By Alan K. Stout - For Weekender

MEET: Jennifer Danza: Illustrator, painter and sculptor

Print This Page


    Jennifer Danza is an illustrator, painter and sculptor and is the owner and operator of Jenn Danza Studios in Nanticoke. Danza, 45, is a graduate of the former Bishop O’Reilly High School in Kingston. She attended Marywood College for three years before relocating to New York City, where she graduated from Pratt Institute with a degree in communication design. Upon graduation, she worked at Marvel Comics. She and her 10 year-old son live in Nanticoke.

    Tell us a little about your business and your work. I’m a freelance illustrator, painter and a sculptor. In general, I’m hired by publishers to draw/paint specific scenes – mostly with little animals – to accompany poems or stories. But, being an independent artist within the Equine Collectibles industry is my joy and my favorite type of art that I’m professionally involved in. Basically, I sculpt horses in clay or wax and then cast and sell them to collectors. I sell them both unpainted, for others to paint, and I sell them already painted. Collectors also hire me to paint sculptures from other artists in the industry. Their paint requests can get very specific. Sometimes, the paint specifications are of a famous real horse, like Trigger or California Chrome, or of a beloved pet. I guess you could say that it’s like an extremely detailed 3-D portrait.

    Equine Collectibles sounds interesting. Is there a large market for it? The industry is very similar to the miniature railroad hobby or the miniature dollhouse industry, except that the main subject to the industry is horses. Everything and anything that has to do with real horses, including tack, wagons, gear, cattle and housing is made and sold in the industry. Sizes for the horse miniatures range from 1 inch to 11 inches and are made in plastic, resin, earthenware china or porcelain. There is a yearly convention held at the Louisville Kentucky Horse Park. There are also rated shows both in North America and in Europe, so there is a tremendous amount of competition in the industry. We have a yearly national show held in alternating locations. One of those alternating locations is at the Pennsylvania Farm Complex in Harrisburg.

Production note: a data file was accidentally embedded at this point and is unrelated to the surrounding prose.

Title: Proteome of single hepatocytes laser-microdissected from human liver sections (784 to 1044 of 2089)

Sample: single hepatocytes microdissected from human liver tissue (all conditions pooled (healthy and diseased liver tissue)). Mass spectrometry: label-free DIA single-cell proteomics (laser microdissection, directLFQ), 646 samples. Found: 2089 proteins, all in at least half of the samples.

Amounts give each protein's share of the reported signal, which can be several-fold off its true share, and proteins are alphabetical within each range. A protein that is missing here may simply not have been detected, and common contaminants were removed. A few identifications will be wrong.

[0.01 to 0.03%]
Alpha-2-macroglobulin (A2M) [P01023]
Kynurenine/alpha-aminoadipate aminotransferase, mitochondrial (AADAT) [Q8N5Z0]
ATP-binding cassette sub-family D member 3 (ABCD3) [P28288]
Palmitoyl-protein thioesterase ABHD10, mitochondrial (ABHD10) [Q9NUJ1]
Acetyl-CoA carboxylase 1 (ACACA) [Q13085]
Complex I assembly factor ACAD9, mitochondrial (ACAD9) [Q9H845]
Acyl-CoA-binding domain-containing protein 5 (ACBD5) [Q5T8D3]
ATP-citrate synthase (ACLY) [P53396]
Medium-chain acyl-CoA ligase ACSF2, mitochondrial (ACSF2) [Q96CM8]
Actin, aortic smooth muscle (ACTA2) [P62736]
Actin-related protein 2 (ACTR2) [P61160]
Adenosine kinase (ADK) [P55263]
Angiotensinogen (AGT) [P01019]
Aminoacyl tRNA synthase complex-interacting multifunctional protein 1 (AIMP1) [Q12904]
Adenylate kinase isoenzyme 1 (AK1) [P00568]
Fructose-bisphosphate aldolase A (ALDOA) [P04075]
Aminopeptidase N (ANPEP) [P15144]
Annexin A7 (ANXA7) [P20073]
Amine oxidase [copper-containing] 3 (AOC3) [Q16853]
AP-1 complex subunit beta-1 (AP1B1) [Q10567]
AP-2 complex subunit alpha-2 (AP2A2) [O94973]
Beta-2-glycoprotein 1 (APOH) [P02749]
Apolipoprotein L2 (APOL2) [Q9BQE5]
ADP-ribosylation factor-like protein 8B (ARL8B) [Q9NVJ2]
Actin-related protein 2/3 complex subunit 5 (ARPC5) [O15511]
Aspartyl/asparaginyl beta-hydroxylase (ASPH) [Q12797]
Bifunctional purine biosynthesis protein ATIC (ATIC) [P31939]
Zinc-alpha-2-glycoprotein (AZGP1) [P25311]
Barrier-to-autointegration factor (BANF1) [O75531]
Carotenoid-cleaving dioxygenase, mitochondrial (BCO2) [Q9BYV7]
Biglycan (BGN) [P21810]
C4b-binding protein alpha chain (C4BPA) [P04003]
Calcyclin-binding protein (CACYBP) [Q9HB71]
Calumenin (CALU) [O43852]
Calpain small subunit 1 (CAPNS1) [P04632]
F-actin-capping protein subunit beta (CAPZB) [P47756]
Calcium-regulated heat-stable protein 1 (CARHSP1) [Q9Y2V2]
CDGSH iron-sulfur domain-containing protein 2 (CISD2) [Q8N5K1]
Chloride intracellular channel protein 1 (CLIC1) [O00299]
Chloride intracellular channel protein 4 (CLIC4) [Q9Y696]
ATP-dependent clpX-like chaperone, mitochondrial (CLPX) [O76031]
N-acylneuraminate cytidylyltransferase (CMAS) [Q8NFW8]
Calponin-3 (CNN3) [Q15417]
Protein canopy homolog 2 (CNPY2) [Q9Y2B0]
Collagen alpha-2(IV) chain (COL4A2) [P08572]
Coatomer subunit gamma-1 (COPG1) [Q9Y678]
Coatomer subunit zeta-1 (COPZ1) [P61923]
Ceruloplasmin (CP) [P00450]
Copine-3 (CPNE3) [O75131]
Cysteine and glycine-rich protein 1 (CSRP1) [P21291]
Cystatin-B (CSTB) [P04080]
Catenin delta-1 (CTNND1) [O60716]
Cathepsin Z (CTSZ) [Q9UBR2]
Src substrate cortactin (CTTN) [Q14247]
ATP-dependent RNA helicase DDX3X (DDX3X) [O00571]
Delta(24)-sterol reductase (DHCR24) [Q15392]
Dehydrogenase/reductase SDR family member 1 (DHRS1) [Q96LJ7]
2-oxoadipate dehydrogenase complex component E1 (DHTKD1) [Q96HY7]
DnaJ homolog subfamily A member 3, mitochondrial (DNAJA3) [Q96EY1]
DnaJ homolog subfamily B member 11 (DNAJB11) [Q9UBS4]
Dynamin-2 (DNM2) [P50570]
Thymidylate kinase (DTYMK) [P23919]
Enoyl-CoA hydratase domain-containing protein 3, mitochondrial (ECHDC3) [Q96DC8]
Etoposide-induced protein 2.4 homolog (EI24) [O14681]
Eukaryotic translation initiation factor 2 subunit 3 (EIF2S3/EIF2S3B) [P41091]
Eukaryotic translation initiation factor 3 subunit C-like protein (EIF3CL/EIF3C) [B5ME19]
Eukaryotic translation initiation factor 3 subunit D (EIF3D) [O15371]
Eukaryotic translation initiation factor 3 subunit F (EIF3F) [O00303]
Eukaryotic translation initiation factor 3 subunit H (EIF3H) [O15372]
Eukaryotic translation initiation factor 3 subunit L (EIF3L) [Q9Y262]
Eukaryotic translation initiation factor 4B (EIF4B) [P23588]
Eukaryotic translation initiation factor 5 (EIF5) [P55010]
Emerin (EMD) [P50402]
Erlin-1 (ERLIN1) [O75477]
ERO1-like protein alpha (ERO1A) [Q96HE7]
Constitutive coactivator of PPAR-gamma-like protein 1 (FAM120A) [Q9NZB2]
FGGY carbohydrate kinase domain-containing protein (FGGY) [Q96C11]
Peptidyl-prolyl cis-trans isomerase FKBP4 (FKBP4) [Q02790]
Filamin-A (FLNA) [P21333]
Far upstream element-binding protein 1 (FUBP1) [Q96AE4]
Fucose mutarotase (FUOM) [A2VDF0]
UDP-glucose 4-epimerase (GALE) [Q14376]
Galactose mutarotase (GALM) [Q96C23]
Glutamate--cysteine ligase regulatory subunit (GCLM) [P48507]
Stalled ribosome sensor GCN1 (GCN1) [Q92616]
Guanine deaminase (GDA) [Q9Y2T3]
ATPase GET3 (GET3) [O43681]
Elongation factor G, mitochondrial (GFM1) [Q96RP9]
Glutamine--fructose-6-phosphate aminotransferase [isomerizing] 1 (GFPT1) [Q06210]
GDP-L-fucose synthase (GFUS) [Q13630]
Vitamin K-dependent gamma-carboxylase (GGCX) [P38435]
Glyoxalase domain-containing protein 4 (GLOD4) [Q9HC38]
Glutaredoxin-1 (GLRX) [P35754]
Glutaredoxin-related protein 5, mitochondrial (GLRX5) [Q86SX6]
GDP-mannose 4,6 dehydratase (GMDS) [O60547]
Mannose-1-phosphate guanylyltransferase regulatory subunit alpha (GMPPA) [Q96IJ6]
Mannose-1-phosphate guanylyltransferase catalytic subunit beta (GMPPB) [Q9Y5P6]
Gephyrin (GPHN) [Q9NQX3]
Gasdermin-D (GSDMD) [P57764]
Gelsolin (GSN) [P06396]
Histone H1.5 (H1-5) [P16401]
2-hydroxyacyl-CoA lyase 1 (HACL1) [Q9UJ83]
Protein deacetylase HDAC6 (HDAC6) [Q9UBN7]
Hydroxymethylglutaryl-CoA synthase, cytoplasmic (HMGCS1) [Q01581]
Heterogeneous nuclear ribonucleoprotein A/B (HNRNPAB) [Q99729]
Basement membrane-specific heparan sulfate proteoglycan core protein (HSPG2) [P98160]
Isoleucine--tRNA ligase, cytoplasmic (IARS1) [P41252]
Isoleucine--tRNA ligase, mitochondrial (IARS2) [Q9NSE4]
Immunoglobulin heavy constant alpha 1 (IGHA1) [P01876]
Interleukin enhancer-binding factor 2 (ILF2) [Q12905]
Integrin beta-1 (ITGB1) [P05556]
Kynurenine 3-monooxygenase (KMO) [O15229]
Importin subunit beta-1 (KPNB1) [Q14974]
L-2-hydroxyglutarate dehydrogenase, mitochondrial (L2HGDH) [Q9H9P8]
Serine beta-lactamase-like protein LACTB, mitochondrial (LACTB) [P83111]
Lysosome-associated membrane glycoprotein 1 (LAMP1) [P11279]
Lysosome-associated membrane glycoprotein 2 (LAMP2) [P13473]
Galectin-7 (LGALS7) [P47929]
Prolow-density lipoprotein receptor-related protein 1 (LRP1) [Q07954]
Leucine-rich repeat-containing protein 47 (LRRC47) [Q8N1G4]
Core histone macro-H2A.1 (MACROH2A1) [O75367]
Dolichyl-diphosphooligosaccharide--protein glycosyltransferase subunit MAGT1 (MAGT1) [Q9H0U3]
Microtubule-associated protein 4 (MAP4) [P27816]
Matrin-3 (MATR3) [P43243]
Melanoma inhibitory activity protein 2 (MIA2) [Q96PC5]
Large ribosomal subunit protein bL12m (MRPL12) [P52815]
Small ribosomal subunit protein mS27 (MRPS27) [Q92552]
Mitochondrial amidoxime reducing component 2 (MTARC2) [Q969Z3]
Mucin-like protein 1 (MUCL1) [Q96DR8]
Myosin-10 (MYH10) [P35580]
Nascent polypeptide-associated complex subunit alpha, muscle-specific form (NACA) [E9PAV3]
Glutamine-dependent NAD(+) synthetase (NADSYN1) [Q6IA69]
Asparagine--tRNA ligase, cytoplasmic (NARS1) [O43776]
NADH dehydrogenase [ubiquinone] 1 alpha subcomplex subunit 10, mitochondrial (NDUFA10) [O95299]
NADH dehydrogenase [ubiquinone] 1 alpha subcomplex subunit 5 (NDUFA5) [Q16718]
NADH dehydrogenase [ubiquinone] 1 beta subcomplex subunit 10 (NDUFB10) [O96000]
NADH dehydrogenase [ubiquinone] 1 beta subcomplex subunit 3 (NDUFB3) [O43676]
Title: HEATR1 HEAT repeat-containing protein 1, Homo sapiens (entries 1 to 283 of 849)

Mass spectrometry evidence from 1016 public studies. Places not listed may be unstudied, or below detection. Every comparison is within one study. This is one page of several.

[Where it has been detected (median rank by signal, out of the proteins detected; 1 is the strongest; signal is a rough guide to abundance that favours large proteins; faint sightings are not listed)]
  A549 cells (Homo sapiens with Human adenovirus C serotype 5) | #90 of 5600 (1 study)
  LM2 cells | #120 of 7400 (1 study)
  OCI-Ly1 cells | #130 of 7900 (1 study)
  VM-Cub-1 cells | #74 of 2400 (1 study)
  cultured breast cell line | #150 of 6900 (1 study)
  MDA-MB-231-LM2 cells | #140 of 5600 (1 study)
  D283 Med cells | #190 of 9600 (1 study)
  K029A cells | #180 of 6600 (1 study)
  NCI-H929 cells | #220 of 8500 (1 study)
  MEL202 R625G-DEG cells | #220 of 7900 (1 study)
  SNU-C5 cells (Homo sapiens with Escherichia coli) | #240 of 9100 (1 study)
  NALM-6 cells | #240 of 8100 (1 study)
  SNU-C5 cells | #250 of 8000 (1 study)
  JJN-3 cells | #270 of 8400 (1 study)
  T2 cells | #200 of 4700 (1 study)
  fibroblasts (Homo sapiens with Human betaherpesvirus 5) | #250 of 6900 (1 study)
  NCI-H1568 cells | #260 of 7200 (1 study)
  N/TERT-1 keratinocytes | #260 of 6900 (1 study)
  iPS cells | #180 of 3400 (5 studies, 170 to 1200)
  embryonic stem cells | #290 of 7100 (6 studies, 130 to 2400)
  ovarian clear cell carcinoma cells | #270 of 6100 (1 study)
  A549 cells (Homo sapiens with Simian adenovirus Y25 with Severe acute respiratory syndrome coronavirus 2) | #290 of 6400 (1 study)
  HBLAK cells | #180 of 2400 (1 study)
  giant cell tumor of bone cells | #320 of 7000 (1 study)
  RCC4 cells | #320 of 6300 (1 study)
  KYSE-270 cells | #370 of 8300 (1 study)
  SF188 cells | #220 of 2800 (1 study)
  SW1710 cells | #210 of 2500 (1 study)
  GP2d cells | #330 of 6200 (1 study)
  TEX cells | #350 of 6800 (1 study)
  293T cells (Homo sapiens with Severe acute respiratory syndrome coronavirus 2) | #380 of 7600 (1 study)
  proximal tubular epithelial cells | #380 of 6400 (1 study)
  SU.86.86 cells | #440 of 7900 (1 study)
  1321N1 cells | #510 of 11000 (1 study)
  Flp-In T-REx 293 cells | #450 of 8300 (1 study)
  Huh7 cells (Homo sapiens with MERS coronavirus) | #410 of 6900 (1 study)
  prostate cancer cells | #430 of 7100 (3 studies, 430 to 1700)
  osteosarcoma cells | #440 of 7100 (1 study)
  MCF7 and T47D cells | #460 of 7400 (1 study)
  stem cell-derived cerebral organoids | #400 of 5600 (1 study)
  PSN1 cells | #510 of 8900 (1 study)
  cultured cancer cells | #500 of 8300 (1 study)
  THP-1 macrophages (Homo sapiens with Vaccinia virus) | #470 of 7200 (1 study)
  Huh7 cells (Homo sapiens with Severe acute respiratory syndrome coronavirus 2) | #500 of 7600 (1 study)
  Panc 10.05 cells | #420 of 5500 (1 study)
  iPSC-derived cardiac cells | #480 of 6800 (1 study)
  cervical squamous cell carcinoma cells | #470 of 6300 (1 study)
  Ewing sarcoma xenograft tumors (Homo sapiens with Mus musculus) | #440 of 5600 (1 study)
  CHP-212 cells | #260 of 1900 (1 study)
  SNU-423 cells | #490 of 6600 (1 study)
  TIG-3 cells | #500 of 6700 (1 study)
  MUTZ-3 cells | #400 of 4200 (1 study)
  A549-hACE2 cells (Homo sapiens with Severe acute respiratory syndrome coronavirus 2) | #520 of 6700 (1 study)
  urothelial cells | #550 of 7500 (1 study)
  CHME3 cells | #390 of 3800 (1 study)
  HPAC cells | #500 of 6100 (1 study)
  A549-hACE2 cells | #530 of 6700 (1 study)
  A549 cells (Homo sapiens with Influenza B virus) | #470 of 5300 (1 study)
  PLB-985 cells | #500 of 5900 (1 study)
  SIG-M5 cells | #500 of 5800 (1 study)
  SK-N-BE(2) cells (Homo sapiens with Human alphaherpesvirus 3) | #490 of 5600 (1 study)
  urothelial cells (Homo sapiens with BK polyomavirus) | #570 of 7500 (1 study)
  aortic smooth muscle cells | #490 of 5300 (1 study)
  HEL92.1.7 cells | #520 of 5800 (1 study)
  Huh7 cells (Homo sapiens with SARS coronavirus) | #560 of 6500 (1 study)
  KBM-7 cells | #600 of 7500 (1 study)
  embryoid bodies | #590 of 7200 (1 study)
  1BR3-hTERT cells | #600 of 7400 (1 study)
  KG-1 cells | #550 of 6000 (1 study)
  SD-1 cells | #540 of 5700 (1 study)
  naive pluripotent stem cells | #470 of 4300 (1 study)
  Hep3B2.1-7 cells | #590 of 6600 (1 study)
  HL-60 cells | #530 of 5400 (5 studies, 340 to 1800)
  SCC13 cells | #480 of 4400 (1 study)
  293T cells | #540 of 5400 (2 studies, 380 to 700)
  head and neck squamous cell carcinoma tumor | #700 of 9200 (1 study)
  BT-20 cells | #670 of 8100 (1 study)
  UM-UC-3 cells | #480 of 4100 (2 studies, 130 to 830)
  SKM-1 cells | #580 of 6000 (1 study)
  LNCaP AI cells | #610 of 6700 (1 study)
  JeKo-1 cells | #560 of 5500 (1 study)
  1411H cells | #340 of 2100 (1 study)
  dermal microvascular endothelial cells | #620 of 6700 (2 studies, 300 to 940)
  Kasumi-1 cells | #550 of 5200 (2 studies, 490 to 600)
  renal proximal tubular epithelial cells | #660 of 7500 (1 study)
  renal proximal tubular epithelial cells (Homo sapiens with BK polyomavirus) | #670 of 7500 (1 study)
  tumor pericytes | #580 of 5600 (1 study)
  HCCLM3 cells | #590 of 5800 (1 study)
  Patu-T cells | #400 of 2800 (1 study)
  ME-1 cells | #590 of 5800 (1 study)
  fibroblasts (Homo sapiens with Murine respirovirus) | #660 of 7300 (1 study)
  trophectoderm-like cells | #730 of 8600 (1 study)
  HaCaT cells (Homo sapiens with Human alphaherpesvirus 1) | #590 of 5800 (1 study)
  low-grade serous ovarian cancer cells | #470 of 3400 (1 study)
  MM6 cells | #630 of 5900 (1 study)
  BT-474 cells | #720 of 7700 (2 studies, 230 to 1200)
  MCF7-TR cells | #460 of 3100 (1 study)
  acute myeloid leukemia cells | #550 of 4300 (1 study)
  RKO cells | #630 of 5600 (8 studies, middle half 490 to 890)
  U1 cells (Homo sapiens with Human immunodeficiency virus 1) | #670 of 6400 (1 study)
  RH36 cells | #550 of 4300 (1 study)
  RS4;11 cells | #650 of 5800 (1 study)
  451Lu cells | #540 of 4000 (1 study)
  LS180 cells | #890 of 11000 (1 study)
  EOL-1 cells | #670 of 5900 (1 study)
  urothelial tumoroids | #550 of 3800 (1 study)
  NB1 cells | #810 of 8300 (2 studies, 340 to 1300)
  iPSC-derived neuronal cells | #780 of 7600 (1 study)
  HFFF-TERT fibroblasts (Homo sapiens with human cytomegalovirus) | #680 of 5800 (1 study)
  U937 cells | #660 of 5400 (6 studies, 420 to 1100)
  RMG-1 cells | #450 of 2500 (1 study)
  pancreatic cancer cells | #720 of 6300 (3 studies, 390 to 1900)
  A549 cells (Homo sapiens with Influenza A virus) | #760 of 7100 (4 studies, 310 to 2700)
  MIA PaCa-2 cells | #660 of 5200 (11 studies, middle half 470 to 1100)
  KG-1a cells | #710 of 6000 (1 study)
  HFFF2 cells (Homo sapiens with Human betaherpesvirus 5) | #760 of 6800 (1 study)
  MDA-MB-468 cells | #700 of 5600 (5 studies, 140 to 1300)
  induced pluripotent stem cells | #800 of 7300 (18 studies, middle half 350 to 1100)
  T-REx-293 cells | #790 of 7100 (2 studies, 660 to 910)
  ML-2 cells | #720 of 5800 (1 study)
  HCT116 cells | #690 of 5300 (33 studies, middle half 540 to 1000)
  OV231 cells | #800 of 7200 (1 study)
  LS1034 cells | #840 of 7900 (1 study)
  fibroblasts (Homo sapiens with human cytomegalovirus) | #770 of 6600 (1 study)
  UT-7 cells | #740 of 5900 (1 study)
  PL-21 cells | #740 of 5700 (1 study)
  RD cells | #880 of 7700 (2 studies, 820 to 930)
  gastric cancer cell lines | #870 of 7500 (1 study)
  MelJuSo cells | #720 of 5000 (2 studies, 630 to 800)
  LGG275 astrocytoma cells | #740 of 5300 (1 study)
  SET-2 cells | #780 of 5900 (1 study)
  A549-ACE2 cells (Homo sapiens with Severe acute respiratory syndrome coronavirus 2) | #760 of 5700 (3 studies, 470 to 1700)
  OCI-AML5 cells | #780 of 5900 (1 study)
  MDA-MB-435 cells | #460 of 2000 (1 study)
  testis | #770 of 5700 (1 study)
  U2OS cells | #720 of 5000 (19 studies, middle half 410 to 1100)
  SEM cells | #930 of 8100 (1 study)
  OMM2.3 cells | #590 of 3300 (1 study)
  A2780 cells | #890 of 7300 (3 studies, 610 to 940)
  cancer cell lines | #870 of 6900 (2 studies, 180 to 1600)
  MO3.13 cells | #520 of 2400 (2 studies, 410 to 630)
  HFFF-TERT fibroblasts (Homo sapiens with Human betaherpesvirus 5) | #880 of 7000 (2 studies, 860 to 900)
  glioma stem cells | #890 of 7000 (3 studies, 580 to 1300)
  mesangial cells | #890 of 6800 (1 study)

What is it that you enjoy about it most? Seeing a beautiful horse in a field or a gorgeous landscape and being able to recreate those visions through paint or in a sculpture is very fulfilling and addicting. And being able to share images or characters from inside my head on paper, or in three-dimensional form with others, is a really rewarding form of communication.

    You’ve also had some books published, correct? Yes. I’ve had illustrations published by Field & Stream magazine, Spider magazine and Marvel Comics, and I’ve illustrated two published books by Henry Holt & Company. The first book is titled, “The Friendship of Milly and Tug” and the second is, “Equinox.”

    What do you enjoy doing in your free time? I enjoy going to the casino, but not to gamble. I usually go with my sketchbook and enjoy sketching people walking about or sitting at the tables and machines. There are so many different types of people at the casino and so much to draw that it’s always a fun challenge. I also like to visit bars and sketch people, especially when a good local band is playing. I find that once I open the sketchbook and start drawing, people get very curious and are attracted to what I’m doing. Inevitably, we all wind up talking to each other, which is always a lot of fun. It’s fun to talk to new people.

    Any hobbies? Rockhounding and dumpster diving. I’m always picking up rocks that interest me when I go in the woods or visit new places. I was recently invited by a friend to go digging for crystals in Tamaqua. I instantly became hooked on hunting crystals and can’t wait to go digging again. So, you could say I’m a bit of a rockhound. And dumpster diving is a little pleasure of mine that I can’t resist. I drive around on garbage day and look for discarded furniture or items I can repurpose, and I grab them and turn them into something beautiful and useful again.